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How is it possible to provide global information (paths, DB passwords, Timezone, ...) in a PHP Application? I know, that global variables are unsafe, but how do common CMS handle this problem? I already looked at Wordpress, but WP isn't famous for it's high security standards.

I've read a little bit about Dependency Injection, but is this the common way to handle this?

All in all I want to provide a type of global (but controlled*) information.

*Is it possible to control the provided data in a way that only authorized objects get the required information?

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It's PHP... even if you wrapped the private information with appropriate objects, the stuff'd still be listed in file somewhere and can be parsed out easily, without ever actually executing the relevant PHP code. –  Marc B Jul 13 '11 at 20:49
    
duplicated ........ –  dynamic Jul 13 '11 at 20:55
    
@yes123: ^^Useless comment is useless. Provide a link and/or vote to close the question with a reference to the relevant answer. –  George Cummins Jul 13 '11 at 20:59
    
Some zealous universal downvoting here - is this because the question is potentially duplicate? –  DeaconDesperado Jul 13 '11 at 21:00
    
@George: you right but on the Close pop-up there aren't any easy search functions so most of the time i just suggest it's duplicated. –  dynamic Jul 13 '11 at 21:00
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3 Answers 3

You can use configuration files (.ini), it's easy to use with this PHP function parse_ini_file.

You can use it like that :

config.ini

[global-information] 

path : your_path
DB_passwords : your_password
Timezone : your_timezone

In your php file you can get global information like that

$ini_array= parse_ini_file("config.ini",true);

$path = $ini_array['global-information']['path'];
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I am looking for a way to handle and pass the variables between Objects/Files etc. (spread data) and not how to store them. –  NaN Jul 14 '11 at 10:45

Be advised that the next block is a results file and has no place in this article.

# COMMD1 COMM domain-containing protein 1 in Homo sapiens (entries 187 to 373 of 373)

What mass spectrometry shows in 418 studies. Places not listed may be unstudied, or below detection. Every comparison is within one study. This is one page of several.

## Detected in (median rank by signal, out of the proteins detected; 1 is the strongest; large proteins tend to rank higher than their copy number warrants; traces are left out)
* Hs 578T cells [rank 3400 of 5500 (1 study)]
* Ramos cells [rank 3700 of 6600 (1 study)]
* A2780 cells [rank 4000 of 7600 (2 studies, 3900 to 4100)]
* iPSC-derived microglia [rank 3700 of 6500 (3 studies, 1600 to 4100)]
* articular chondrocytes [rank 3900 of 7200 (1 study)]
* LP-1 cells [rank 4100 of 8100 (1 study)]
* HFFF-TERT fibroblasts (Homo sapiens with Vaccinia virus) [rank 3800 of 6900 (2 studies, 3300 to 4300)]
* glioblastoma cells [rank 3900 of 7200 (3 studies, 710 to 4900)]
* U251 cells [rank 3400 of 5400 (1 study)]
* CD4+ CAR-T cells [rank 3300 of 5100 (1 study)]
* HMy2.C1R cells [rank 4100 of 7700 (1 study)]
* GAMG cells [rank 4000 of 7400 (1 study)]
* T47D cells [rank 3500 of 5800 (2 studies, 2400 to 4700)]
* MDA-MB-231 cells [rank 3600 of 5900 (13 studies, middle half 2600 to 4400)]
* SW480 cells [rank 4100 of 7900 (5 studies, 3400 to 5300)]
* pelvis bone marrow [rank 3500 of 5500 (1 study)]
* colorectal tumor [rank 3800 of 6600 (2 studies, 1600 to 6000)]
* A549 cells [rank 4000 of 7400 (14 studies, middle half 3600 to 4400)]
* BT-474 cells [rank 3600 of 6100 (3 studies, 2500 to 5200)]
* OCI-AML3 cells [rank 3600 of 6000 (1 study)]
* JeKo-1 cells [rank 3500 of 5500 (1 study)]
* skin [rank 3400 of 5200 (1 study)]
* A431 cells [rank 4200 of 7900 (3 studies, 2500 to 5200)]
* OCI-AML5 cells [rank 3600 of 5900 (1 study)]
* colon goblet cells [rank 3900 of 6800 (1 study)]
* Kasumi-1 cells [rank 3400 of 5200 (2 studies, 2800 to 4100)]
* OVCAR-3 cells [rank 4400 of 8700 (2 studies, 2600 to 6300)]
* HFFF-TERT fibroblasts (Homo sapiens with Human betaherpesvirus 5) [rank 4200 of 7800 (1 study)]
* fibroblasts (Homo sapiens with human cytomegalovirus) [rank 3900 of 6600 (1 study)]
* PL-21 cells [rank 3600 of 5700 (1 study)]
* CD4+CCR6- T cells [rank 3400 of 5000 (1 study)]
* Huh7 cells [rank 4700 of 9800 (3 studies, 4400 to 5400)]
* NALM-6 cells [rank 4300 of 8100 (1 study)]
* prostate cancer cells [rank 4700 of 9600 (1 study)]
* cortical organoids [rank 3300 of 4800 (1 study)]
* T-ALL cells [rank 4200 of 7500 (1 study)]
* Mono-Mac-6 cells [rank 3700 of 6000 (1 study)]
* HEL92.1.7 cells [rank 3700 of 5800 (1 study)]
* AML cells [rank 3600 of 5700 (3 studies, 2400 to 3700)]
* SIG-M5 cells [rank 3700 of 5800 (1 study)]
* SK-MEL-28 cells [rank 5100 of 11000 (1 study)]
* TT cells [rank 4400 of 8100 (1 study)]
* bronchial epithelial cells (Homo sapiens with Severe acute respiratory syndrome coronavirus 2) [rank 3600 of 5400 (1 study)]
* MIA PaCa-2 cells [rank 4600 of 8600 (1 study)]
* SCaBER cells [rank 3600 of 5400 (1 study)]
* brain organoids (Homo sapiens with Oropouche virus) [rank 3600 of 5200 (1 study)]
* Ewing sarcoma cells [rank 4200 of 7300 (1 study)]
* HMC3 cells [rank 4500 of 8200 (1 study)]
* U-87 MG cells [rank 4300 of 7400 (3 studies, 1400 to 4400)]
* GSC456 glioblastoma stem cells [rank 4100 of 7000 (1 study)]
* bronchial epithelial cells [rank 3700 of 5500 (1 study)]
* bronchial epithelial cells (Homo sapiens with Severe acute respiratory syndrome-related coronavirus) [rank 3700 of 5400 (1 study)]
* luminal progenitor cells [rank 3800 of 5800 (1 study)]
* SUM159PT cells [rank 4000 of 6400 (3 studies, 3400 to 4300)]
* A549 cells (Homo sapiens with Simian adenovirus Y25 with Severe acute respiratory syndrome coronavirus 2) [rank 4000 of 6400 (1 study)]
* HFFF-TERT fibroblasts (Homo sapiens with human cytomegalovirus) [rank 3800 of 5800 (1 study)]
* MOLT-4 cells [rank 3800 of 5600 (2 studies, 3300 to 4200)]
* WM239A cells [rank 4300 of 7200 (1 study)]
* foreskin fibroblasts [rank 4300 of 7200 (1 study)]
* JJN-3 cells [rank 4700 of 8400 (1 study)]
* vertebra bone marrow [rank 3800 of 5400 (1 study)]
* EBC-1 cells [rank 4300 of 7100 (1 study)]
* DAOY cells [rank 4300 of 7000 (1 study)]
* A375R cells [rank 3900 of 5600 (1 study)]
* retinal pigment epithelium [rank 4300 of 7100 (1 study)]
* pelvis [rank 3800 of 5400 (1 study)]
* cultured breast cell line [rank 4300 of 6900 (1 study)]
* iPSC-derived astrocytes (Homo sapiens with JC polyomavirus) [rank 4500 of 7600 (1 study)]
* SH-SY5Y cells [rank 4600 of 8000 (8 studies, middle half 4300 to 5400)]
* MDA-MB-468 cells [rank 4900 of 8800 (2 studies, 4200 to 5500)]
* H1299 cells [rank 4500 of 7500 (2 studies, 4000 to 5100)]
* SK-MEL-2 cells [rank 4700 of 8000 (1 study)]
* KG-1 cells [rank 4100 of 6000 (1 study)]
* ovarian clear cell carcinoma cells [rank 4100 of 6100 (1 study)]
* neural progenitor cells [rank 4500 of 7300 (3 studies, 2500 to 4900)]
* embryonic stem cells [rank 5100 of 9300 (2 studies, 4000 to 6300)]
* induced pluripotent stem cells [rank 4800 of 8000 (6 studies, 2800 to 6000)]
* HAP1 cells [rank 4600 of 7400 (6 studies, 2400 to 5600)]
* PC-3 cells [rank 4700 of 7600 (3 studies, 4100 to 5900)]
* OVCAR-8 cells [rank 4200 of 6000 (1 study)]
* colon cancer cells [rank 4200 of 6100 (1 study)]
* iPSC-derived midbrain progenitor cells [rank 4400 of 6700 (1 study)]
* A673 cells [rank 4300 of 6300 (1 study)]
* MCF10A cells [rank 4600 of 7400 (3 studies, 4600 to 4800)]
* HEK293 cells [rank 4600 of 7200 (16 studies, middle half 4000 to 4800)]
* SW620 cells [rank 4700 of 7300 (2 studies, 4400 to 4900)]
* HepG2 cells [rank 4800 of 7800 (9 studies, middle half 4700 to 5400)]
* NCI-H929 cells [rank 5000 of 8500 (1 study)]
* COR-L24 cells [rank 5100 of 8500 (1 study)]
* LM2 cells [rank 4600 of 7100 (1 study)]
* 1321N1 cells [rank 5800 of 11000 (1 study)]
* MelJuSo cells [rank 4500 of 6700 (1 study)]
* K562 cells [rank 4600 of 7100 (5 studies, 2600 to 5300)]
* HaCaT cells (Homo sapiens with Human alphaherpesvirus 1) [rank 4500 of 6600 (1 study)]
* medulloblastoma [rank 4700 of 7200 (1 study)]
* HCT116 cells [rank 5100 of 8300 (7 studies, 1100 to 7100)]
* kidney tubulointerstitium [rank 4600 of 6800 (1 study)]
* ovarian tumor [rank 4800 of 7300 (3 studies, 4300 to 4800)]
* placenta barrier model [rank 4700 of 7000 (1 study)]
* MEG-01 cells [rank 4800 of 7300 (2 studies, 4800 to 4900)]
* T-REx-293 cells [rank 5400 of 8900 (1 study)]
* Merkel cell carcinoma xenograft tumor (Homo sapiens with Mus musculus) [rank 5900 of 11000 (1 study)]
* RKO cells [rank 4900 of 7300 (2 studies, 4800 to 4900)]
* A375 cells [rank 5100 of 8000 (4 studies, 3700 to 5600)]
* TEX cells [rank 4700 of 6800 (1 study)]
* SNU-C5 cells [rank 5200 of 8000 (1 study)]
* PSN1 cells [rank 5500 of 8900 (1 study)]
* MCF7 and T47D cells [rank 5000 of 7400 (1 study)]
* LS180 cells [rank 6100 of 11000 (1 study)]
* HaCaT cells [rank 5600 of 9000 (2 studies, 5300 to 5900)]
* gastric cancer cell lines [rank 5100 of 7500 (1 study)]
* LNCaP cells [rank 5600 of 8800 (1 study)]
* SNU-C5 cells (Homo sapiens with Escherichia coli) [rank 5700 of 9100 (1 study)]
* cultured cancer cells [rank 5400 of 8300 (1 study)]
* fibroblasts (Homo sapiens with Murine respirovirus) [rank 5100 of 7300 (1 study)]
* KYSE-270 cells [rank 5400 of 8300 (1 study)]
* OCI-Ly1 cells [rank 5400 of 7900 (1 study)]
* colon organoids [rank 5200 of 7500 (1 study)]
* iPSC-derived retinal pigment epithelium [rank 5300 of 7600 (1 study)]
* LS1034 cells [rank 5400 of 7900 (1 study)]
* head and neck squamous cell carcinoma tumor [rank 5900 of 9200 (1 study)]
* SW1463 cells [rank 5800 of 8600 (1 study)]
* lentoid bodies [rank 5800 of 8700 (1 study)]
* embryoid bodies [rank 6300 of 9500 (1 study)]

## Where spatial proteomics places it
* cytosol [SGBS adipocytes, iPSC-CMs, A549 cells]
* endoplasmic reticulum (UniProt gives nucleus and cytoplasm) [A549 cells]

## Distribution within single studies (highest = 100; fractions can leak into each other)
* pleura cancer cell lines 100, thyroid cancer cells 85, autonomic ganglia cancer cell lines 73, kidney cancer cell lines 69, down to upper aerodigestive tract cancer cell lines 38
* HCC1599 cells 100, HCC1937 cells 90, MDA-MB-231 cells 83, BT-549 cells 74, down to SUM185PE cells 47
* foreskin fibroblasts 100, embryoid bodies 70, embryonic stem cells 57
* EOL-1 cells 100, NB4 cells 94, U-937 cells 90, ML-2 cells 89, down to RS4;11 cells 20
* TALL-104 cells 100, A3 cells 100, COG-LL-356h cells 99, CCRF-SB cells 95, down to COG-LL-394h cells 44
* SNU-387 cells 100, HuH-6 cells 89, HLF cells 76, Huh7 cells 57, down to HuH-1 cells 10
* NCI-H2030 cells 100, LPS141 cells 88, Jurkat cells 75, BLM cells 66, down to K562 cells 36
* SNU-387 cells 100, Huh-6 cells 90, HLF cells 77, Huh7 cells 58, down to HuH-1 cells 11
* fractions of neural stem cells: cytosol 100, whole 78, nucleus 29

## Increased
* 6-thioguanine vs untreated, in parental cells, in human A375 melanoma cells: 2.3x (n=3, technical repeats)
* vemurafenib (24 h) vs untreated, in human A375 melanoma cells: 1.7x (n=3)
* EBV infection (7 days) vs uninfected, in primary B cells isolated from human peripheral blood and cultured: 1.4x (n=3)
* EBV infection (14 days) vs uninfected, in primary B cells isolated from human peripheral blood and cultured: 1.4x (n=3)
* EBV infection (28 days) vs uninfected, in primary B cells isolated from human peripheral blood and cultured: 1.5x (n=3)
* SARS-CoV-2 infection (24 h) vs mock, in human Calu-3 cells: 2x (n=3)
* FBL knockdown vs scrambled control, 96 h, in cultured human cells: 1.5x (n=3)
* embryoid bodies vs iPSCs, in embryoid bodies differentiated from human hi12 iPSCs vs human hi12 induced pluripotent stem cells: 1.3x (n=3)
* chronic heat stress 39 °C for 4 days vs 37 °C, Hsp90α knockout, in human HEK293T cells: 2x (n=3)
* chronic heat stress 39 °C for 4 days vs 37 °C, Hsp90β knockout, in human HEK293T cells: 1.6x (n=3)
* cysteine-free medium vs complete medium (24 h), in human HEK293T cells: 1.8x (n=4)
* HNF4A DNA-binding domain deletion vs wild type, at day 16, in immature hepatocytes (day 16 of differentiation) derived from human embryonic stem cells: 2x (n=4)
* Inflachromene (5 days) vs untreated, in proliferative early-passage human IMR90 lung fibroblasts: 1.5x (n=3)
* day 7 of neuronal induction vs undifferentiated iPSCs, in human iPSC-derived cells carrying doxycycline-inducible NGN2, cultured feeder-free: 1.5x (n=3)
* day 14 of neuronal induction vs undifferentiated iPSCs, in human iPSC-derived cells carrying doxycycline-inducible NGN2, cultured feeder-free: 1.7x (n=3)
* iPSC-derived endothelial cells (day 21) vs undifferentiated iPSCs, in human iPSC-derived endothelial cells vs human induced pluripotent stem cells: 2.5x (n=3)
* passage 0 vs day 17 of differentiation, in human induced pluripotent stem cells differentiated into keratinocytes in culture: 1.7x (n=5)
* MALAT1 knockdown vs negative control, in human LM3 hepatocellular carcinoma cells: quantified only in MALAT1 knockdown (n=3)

@NaN you can combine configuration file and Registry Design Pattern –  chafank Jul 14 '11 at 13:12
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Dependency injection has nothing to do with security. It is a design pattern, a strategy to solve a common problem in a well-structure way.

I typically prepare a class CSettings, which provides method for all types of information, but all in a generic way by means of methods.

Then, when used in a specific application, I subclass CSettings in such a way, that it returns the correct / concrete values for the specific application.

Another way to promote information, could be e.g. the registry pattern.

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There are many schools of thought on this. The most basic implementation is probably a global configuration file that sets constants using define()

I once worked with a framework that used this method extensively, coupled with singletons for Database Access and domain settings. It is still widely used, but generally deeper dependency injection, where definitions for configuration are made class specific is now considered more modern and reusable, since the single package contains all the definitions to make it work in the same file.

http://misko.hevery.com/2009/01/14/when-to-use-dependency-injection/

This is a great article about the finer points of dependency injection. The key thing to remember is that objects should only instantiate or hand off other objects if they are directly needed within the current scope. The author gets in to great detail.

There are also alot of more famous libraries like HTMLPurifier that use a configuration object that gets handed to the constructor of the object instance when it is created. This is a good approach if your object has highly complicated and nested config.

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I don't want to use define because it's easy to loose track of our Configuration on bigger projects. Therefore I use xml or ini files to store the Information and a Object that handles the Infos. Now I am looking for a efficient way to pass the information between my project instances. –  NaN Jul 14 '11 at 10:53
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